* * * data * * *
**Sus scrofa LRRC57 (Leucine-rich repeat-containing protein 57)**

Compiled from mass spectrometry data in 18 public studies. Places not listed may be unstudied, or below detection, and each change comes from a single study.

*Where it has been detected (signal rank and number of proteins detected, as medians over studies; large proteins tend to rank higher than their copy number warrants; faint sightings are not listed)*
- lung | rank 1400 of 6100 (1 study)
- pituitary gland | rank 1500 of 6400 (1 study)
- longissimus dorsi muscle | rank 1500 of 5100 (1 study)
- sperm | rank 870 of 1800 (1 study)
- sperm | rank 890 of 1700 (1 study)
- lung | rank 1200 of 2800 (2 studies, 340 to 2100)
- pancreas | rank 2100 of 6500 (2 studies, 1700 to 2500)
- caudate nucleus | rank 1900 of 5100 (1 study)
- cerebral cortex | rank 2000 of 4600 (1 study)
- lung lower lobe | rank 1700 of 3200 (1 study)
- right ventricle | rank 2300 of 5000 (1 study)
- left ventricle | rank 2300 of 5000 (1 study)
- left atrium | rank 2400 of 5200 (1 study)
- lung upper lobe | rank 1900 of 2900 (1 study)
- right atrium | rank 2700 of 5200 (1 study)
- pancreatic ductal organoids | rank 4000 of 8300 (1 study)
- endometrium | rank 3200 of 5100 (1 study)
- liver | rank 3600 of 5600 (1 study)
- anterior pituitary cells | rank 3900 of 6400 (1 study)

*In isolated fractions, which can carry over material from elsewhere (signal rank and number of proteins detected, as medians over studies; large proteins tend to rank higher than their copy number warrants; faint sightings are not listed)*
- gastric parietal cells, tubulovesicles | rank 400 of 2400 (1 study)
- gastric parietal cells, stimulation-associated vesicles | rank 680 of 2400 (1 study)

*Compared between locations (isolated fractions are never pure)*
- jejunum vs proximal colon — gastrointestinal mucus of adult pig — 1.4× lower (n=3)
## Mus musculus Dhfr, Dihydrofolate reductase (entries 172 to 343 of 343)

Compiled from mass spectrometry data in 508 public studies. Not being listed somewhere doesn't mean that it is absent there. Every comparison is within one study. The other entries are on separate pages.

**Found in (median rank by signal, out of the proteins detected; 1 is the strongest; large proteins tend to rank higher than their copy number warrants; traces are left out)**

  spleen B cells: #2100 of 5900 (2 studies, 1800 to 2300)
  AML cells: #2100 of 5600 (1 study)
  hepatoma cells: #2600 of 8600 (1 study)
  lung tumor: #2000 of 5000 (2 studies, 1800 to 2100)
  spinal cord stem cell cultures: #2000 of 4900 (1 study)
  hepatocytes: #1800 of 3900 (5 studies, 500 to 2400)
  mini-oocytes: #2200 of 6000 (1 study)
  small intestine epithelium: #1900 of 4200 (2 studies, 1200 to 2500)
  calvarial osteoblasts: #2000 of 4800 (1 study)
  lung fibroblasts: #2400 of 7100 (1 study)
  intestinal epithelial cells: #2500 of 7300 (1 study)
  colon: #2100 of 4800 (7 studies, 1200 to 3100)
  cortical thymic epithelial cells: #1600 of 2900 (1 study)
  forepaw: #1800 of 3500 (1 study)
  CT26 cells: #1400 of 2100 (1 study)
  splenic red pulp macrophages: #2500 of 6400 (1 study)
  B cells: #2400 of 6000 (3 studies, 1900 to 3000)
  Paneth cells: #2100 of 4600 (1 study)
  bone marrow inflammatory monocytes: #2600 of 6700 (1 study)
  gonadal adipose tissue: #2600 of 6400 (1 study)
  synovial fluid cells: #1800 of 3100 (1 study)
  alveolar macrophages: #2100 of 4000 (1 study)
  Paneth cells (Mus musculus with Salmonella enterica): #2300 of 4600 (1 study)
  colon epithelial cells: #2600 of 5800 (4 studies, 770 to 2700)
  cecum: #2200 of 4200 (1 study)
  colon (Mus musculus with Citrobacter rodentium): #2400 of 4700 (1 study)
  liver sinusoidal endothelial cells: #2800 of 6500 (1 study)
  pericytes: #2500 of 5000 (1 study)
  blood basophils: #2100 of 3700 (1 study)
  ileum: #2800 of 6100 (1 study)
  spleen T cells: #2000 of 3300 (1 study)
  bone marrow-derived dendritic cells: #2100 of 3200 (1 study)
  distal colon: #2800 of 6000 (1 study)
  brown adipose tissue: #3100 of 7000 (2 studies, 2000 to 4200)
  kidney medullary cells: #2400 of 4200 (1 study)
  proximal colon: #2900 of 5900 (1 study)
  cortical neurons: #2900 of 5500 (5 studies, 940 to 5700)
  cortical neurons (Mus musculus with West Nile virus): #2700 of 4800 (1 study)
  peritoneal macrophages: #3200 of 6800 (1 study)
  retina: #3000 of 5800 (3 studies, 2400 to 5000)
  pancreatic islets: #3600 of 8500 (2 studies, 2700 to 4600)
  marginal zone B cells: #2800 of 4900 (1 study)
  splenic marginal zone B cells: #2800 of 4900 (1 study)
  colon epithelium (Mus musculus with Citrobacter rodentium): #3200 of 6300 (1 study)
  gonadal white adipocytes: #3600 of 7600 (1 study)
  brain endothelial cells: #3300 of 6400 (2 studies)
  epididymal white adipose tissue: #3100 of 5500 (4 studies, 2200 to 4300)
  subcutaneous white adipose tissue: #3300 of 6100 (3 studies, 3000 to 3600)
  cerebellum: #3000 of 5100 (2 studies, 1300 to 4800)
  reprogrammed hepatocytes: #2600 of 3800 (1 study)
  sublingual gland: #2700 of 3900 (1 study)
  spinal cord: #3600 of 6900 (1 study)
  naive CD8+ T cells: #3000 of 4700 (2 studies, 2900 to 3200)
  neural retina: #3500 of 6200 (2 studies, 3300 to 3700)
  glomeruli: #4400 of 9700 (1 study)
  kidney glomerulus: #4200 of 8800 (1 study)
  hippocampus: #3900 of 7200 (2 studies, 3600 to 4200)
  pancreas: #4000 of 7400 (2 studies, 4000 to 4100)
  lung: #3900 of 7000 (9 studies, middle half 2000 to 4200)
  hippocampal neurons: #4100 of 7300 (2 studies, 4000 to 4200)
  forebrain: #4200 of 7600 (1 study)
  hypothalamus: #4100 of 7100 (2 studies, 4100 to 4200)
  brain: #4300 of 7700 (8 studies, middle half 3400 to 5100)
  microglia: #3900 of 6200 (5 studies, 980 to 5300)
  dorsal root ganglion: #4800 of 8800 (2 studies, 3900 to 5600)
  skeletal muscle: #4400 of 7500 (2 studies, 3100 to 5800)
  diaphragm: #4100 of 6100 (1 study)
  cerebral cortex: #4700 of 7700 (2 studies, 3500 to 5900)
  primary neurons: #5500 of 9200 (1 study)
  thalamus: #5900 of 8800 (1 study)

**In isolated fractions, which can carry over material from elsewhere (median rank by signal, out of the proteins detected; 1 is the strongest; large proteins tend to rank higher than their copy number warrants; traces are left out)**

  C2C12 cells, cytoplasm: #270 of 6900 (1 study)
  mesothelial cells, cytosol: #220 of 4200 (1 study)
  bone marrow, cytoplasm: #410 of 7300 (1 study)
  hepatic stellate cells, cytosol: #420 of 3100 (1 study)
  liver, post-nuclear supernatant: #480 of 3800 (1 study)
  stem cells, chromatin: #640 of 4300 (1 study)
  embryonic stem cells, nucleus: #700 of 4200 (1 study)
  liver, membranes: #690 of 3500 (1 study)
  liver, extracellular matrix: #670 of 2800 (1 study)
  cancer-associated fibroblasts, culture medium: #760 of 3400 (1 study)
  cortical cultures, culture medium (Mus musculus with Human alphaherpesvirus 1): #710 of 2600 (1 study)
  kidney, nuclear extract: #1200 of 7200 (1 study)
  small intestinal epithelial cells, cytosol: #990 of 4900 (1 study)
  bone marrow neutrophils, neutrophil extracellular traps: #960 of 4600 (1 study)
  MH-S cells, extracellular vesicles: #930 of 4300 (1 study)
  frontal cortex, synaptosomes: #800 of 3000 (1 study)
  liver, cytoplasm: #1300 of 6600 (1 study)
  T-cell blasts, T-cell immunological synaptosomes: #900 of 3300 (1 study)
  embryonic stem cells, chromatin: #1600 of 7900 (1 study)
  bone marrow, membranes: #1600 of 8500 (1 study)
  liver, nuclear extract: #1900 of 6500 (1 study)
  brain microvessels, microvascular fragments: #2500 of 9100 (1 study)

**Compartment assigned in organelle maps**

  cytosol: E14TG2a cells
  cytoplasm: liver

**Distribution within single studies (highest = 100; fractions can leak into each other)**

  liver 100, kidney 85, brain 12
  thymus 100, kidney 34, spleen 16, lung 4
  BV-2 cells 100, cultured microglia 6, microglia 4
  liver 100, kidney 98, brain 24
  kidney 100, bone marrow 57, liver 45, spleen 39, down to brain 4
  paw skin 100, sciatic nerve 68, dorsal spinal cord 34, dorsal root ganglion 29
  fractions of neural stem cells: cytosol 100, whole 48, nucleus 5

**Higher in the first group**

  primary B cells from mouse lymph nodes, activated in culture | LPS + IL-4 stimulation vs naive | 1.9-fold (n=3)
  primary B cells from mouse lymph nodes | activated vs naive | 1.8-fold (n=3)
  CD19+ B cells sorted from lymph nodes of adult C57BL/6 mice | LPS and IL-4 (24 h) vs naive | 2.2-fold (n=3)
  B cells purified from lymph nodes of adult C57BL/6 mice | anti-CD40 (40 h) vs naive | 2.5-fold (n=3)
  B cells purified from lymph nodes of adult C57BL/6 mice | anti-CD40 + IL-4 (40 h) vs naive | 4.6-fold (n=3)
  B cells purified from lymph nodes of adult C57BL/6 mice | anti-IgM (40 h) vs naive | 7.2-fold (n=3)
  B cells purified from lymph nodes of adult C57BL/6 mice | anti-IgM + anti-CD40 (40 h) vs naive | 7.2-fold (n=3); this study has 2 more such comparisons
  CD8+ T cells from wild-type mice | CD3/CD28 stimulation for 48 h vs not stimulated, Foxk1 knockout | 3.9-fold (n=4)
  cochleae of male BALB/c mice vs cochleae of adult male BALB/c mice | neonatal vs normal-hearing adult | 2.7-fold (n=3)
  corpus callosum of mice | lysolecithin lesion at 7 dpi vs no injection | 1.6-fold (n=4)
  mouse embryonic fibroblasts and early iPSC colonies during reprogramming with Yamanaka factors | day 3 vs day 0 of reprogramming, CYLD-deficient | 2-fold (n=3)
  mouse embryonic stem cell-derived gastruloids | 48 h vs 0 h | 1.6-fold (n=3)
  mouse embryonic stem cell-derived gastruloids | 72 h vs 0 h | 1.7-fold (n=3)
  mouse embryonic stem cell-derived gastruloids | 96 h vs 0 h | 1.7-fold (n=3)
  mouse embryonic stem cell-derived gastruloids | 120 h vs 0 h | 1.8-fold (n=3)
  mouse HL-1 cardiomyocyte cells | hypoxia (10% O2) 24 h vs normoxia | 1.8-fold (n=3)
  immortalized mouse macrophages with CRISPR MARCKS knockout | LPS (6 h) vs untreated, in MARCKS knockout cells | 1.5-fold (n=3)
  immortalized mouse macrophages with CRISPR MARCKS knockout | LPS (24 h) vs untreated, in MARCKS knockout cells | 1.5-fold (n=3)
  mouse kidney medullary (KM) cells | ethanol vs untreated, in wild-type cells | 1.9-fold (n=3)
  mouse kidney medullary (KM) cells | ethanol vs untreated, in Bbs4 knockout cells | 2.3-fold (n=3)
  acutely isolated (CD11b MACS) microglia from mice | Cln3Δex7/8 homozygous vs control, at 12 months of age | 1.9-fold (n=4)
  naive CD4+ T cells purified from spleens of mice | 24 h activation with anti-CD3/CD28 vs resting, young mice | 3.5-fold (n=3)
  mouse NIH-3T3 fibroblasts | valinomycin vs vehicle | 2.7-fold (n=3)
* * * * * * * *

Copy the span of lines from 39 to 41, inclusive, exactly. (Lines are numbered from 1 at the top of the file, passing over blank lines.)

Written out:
  calvarial osteoblasts: #2000 of 4800 (1 study)
  lung fibroblasts: #2400 of 7100 (1 study)
  intestinal epithelial cells: #2500 of 7300 (1 study)